Holding on to what you think will meet your needs is like holding your breath. Your breath cannot long be held. It is only through the inhaling and exhaling, the give and take of breathing that you live. Each time you are tempted to think that your needs can only be met in special ways by special relationships, remember this example of holding your breath. Think in such a way no longer than you can comfortably hold your breath. Release your breath and release this fear and move from special to holy relationship. (ACOL, T1:9.17)
We have been trying to hold our breath for eons, hoping against hope that what one special relationship did not give us ultimately can be met by yet another. Our special relationships all fail us eventually. Love turns to hate, and we know not what we did wrong. Always we blame the other person for not living up to the unwritten agreement to be there for us anytime, anywhere. We feel betrayed.
This is a script that has been played out in our various dramas for far too long. The only true assurance that we can have from another comes when we have let our special relationship to that person blossom into a holy relationship. Now we know in our bones that this person will never let us down, that love will stay love and not fall into alienation and even hate. We are holding our breath no longer. We know that the safety that we long to have in a human being can be counted upon. We are safe, finally, and we know it to be true.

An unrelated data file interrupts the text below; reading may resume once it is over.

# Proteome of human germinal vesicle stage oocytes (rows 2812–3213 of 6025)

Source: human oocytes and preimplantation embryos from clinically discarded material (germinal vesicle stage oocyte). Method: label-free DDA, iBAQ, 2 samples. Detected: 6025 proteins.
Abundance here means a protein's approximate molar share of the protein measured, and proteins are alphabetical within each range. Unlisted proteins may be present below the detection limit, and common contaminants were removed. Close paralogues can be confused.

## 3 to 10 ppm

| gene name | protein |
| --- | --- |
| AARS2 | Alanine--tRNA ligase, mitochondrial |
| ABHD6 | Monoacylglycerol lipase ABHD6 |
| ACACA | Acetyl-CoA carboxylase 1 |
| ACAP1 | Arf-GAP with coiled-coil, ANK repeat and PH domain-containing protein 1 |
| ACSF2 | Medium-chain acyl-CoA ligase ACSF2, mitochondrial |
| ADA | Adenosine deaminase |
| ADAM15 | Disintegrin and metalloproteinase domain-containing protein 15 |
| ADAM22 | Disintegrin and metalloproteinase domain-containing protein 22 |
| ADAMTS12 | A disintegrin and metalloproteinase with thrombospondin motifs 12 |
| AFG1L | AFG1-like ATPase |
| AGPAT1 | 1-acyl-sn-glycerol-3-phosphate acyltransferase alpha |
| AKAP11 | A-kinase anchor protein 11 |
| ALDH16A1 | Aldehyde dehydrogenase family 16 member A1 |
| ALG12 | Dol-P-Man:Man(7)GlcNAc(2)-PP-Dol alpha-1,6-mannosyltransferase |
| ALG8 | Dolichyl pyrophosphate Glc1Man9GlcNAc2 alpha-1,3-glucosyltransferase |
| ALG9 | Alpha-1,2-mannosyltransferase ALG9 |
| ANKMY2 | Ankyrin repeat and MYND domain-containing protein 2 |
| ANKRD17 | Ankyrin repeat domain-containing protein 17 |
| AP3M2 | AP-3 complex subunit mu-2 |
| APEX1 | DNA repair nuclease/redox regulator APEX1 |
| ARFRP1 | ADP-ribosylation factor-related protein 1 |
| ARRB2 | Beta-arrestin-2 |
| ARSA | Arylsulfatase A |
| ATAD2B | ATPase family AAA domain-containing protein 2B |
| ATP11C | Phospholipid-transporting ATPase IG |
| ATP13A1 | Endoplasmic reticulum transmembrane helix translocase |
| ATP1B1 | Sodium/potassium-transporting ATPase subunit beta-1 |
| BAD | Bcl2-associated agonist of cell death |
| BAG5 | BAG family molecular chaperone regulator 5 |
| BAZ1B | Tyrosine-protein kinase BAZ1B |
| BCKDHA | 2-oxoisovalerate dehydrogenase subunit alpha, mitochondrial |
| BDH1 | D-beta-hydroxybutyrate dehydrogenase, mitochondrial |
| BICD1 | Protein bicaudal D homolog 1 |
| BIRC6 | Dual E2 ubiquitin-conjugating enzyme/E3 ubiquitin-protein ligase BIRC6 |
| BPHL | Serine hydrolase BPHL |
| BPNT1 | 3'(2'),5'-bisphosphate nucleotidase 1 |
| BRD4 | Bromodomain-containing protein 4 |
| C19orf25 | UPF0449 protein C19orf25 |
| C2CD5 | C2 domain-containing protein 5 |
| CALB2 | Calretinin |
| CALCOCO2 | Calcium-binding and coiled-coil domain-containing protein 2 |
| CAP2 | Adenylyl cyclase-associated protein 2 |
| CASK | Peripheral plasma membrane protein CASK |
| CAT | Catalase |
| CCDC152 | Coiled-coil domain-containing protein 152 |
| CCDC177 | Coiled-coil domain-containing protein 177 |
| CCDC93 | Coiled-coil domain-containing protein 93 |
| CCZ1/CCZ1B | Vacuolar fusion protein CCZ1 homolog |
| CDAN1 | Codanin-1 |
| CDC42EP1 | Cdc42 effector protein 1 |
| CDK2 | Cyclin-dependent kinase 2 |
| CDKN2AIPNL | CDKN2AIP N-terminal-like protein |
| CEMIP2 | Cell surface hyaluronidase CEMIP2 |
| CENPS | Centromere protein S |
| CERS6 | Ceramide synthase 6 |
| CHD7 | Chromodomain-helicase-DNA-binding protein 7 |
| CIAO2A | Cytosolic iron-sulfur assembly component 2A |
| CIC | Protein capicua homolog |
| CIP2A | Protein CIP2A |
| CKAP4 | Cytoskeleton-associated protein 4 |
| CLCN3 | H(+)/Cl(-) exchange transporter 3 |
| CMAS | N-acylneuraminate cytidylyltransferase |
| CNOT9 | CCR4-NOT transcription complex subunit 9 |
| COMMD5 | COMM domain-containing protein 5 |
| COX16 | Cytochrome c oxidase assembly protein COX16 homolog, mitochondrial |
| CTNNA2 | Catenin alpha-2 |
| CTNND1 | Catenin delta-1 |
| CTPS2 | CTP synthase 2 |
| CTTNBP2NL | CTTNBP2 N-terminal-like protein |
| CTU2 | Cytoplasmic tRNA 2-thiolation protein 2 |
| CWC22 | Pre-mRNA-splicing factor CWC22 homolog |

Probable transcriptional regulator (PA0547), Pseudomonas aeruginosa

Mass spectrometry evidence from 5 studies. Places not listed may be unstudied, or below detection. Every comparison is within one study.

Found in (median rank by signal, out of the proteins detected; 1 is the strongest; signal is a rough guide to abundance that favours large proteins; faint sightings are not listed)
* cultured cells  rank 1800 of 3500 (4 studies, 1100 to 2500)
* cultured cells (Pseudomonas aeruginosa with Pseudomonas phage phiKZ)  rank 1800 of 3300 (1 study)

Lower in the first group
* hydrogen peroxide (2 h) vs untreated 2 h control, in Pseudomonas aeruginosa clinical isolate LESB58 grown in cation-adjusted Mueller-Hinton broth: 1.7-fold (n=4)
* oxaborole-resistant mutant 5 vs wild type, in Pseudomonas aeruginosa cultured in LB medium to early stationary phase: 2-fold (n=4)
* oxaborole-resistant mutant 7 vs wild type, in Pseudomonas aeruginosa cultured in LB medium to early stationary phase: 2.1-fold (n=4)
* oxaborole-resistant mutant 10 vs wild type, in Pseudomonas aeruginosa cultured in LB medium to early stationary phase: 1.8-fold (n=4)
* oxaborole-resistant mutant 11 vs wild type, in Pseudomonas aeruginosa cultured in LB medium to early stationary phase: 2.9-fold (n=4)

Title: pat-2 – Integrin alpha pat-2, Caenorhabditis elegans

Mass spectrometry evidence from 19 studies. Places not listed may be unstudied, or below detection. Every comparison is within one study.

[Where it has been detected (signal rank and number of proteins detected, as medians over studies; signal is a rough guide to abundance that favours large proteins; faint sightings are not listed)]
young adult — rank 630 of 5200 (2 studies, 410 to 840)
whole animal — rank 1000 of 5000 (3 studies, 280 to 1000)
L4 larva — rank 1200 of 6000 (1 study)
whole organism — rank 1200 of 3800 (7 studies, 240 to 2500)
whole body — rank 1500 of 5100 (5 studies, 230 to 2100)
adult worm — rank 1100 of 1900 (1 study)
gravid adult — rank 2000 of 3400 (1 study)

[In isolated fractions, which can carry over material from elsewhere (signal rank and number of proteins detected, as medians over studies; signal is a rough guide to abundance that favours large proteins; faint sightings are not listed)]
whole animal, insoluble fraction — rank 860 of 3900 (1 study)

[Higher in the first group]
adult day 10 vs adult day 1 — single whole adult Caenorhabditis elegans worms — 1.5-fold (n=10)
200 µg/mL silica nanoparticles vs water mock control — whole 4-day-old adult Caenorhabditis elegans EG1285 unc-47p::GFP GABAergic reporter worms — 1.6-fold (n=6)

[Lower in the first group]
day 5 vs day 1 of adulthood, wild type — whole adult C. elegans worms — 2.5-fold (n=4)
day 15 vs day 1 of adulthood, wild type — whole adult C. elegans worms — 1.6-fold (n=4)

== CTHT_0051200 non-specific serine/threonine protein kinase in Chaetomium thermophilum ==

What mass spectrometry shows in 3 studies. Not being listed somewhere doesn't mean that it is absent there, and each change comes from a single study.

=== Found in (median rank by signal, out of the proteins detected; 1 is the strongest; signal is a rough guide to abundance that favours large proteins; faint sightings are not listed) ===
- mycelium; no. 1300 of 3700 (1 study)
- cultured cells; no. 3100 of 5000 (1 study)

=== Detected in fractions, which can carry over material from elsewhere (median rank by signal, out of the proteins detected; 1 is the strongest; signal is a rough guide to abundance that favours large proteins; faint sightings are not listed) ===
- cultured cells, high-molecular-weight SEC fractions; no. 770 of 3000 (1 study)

This is what happens in long-term marriages that stay fresh. We discover how to mesh our needs and wants with those of another whom we love unconditionally, come what may. We know that if our marriage should end, the love will not; the love is eternal now, and we have this assurance as we live out our time on earth. This world can touch this blessing not. We are living our dream of eternal love, and it is our brother or sister, our partner in life, who makes the living out of our lives truly meaningful. He or she is our way back to God, a holy relationship that promises all things, and keep those promises. Our forgiveness even becomes meaningless, for we recognize that there is nothing we need forgive. The significant other is significant only in that we live in close proximity; we don’t look to the other for outrageous answers. We live and let live, in the holiness which God intends for us.
All of us have seen this love, but perhaps fleetingly. We want it for ourselves. And we can have it when we give up thinking that specialness is our due. Holiness is our due. And with our inheritance as favored children of God, all of us are favored in a holiness that does not play favorites.